Welcome to my family’s Sang (SANG means a dining table in Korean)

DETAILS Sang by Mabasa 98 Fitzroy St, Surry Hills

There’s a new kid on the Surry Hills block, and I’m willing to say it’s going to be the next big K-thing.

We’ve got K-Pop, K-Drama and K-Beauty…but when it comes to K-Food, I think you’ll find a lot of people are still a little bit confused as to what it actually is…

Is it Korean BBQ?

Is it a lot of stinky soybean paste?

Is it just kimchi and bibimbap?

If you’re on this website now, you probably know that Korean cuisine is so much more than just these quintessential foods. But, the broader community has come to know the cuisine by these.


That is, until they’ve tried the delicious food at Sang by Mabasa.

It’s a very little restaurant run by a Korean-Australian family…and it honestly feels like you’ve stepped into their home for a meal when you come here.

The tables are long, so that you share them with multiple parties, or you can sit at the bar and watch the matriarch and patriarch at work.

Every group’s table settings are very traditional and neat – nothing too pretentious or fancy, just basic chopsticks and plates.


The service is also friendly and they really know their stuff, so they’re more than happy to talk you through everything – what the dish is, the cooking method, the ingredients, what certain words mean…


It can be hard to come by this sort of service at a more casual restaurant.

But let’s get onto what you’re here for…the food.

And my GOD was it good!

I’ve been there twice now, in about as many months, with both Korean and non-Korean friends, and both groups equally agree this is some of the most delicious and thoughtful food they’ve ever had.

It’s a mix of everyday and more festive foods. They have kimchi, seasonal side dishes and pickles, as well as dishes like bibimbap and jaeyuk bokkum (spicy, stir fried pork belly), as well as dishes like gu-jeol pan (a platter of nine delicacies).



Aside from fancy restaurants in Korea, no one makes it as well as my mum (ask anyone in the Korean community in Sydney!) but Sang take it a step further.



The presentation is so delicate and beautiful, and the way they’ve approached the dish is so creative. The idea of using the water from things like beetroot to naturally colour the wraps is simply genius!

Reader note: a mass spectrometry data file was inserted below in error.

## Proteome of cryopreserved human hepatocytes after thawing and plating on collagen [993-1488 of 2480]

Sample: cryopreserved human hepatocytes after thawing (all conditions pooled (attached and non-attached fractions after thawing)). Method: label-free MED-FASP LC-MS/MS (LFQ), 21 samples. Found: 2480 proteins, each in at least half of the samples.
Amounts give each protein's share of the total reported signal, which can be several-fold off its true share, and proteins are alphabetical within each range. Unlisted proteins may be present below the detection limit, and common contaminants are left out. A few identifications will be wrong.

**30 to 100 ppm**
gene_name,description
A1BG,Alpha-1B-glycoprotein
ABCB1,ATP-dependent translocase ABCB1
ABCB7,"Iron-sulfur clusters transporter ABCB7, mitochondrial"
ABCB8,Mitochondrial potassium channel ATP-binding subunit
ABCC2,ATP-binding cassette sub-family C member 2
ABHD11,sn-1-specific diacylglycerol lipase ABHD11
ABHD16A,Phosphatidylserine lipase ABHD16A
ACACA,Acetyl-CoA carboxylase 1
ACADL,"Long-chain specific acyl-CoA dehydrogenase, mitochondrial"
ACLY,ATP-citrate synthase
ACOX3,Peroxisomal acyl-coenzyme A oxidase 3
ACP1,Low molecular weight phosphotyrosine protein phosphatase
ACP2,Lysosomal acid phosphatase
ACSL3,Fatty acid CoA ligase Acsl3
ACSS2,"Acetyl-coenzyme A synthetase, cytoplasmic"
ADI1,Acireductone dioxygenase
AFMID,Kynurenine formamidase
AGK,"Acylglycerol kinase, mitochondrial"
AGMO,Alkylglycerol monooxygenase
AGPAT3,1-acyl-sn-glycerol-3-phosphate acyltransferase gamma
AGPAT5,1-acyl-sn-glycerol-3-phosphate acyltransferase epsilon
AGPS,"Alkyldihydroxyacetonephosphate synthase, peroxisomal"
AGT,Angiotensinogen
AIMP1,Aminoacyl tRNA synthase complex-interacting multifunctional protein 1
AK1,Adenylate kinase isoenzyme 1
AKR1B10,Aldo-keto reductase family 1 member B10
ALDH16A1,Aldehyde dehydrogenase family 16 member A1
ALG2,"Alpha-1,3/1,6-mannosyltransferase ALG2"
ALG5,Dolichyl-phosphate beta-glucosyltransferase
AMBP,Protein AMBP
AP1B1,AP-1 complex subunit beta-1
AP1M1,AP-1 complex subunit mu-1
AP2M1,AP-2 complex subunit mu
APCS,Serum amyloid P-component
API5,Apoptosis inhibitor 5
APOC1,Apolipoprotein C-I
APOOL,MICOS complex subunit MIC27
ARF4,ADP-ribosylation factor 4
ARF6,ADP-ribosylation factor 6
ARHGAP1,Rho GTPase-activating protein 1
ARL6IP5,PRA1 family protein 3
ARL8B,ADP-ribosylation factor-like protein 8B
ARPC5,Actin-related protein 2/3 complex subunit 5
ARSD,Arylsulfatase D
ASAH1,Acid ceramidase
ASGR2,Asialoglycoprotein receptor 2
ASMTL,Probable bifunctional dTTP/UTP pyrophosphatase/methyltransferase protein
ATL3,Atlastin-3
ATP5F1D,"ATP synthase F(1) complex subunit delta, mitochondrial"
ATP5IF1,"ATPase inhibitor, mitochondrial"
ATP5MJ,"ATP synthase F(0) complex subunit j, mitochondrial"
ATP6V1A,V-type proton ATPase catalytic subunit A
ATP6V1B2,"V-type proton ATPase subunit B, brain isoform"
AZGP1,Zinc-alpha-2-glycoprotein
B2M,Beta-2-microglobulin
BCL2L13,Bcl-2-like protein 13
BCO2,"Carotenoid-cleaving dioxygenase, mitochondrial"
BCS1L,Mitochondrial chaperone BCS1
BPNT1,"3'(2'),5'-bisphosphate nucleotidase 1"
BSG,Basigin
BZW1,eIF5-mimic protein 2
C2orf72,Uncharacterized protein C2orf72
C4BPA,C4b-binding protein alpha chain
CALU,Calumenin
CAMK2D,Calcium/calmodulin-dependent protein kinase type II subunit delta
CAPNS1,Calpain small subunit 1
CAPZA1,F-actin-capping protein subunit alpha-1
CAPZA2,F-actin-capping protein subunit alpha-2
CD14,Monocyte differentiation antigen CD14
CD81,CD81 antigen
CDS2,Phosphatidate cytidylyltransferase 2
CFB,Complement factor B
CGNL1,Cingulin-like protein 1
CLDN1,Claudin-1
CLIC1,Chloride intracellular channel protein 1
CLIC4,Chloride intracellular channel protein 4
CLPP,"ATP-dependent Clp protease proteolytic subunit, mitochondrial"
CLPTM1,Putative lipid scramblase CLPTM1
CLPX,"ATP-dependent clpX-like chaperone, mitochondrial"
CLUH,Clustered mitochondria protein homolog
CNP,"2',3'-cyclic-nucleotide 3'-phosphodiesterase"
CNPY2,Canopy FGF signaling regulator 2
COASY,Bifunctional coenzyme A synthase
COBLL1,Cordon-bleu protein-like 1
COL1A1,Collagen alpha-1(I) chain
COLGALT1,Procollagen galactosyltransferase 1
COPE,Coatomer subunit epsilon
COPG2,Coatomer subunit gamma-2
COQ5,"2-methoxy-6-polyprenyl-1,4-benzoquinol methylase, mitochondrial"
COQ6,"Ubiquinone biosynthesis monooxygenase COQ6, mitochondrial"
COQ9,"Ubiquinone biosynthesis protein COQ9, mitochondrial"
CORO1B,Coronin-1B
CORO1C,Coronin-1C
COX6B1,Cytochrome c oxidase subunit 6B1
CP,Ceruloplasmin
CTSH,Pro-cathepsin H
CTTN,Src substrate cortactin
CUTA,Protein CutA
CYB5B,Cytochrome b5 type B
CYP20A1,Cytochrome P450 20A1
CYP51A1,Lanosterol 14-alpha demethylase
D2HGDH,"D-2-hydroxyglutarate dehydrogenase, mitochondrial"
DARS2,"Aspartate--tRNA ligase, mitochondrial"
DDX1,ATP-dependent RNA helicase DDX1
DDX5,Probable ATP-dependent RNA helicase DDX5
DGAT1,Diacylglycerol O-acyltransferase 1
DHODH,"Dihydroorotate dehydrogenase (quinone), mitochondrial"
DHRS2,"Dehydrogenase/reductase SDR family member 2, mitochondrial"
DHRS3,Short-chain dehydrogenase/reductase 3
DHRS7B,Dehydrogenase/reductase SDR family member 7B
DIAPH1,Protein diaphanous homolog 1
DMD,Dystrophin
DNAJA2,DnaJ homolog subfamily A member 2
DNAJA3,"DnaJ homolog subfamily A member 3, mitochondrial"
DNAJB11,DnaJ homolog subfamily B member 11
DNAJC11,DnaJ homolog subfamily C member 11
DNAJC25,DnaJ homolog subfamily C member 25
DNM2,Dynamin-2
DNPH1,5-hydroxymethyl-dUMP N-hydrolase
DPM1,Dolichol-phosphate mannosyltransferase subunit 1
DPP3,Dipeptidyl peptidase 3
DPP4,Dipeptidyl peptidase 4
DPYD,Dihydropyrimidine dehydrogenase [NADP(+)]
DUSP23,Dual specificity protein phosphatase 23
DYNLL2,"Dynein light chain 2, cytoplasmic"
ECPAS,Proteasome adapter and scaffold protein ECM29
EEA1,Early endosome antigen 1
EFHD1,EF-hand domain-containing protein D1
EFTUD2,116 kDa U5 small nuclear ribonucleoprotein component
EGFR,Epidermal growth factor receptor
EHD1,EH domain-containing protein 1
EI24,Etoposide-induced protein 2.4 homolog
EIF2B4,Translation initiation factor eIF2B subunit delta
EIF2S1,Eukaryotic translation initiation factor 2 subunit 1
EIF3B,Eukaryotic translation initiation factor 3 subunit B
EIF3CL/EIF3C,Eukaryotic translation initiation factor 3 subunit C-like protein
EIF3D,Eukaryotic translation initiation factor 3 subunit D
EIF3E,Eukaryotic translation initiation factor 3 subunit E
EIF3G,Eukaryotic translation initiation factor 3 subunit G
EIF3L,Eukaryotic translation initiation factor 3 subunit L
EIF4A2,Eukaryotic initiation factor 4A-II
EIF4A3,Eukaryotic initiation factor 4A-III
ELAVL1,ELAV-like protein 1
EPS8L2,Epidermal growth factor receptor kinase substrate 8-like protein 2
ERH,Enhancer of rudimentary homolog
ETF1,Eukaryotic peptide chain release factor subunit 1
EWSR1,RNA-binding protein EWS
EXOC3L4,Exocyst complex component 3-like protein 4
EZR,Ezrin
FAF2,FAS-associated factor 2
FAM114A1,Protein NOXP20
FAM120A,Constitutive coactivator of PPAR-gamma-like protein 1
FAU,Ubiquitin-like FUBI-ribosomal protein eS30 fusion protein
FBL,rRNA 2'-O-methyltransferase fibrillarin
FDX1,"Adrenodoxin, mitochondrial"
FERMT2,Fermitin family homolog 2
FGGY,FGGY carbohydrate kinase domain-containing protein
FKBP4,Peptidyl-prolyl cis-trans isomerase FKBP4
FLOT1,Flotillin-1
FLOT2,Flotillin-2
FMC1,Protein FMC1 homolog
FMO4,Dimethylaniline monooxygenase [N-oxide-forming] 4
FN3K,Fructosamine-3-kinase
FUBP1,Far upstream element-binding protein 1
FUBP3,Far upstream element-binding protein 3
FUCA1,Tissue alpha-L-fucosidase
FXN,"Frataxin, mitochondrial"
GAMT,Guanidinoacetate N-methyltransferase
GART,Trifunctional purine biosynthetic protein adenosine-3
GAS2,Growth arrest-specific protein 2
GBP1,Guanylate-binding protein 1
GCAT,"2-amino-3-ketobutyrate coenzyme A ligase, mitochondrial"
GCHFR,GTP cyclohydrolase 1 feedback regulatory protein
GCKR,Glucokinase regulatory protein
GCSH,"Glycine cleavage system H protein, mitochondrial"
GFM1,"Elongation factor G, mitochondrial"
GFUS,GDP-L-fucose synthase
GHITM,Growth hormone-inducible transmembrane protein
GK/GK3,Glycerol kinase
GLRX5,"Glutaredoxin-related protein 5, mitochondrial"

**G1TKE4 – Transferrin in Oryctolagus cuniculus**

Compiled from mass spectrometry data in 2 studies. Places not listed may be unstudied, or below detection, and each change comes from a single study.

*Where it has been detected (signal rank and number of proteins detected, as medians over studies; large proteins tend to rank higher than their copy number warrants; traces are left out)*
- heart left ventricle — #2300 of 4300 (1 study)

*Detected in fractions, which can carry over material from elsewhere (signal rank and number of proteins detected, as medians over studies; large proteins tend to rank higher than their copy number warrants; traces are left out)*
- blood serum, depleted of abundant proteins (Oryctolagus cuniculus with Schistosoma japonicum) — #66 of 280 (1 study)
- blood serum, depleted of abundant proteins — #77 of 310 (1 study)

Then there’s their octopus dish, moon-eo sook-hwe. It’s basically poached octopus. Now, whenever my dad has this at home, it’s always very plain; some poached octopus with chilli paste.

But at Sang, it’s been given a little bit of a face lift, with the addition of radish, coriander, chilli and sesame oil. It was so clean on the palate, with no fishy-ness (which often happens, even at the best restaurants).

MOON-EO SOOK-HWE( Boiled Octopus Dish)

Dessert is always a bit of a weird one when it comes to Korean cuisine. To be honest, I’m still not sure I know exactly what constitutes “dessert” in K-Food. Cinnamon donuts? Puffed rice snacks?

Well, at Sang, it changes regularly, based on Korean favourites and some typical Korean flavours.

The first time I went there, it was makgeol-li ice cream with a perilla leaf sorbet.

It was divine. So creamy and fresh, and who’d have thought perilla leaves could be used to make dessert?

The second time I went was even better, because dessert was kkwa-bae-gi (twisted Korean donuts). They added a little twist to it though, by using sourdough batter. I really enjoyed this, because it made the donut a little lighter than usual.

And my friend, who’d never had it before, wanted to know where she could get some more!

KKWABAEGI (Twisted Korean Dounuts) 

They also have a daily lunch menu, which is always changing! It could be anything from naengmyun to ddeok-guk…even gwejang!

The Sang family shows Australia that Korean food isn’t just something that’s homely, but that it can also be delicate, creative, beautiful and high end.

The only down side?

A bottle of soju costs $18…but I was willing to pay that for the full K-Experience.

We need more restaurants like Sang by Mabasa in Australia to really spread Korean cuisine. Fusion and “modern” restaurants are great at introducing people to the cuisine, but it’s time to show the rest of the community what traditional K-Food is like.



Sang by Mabasa

98 Fitzroy St, Surry Hills


L 11:30 - 15:00 / D 17:30 - 22:00
L 11:30 - 15:00 / D 17:30 - 21:00


To book, call 9331 5175 or email sangbymabasa@gmail.com


Contributed by Harnsle Joo, Producer of 2GB

About Us | Contact Us | Home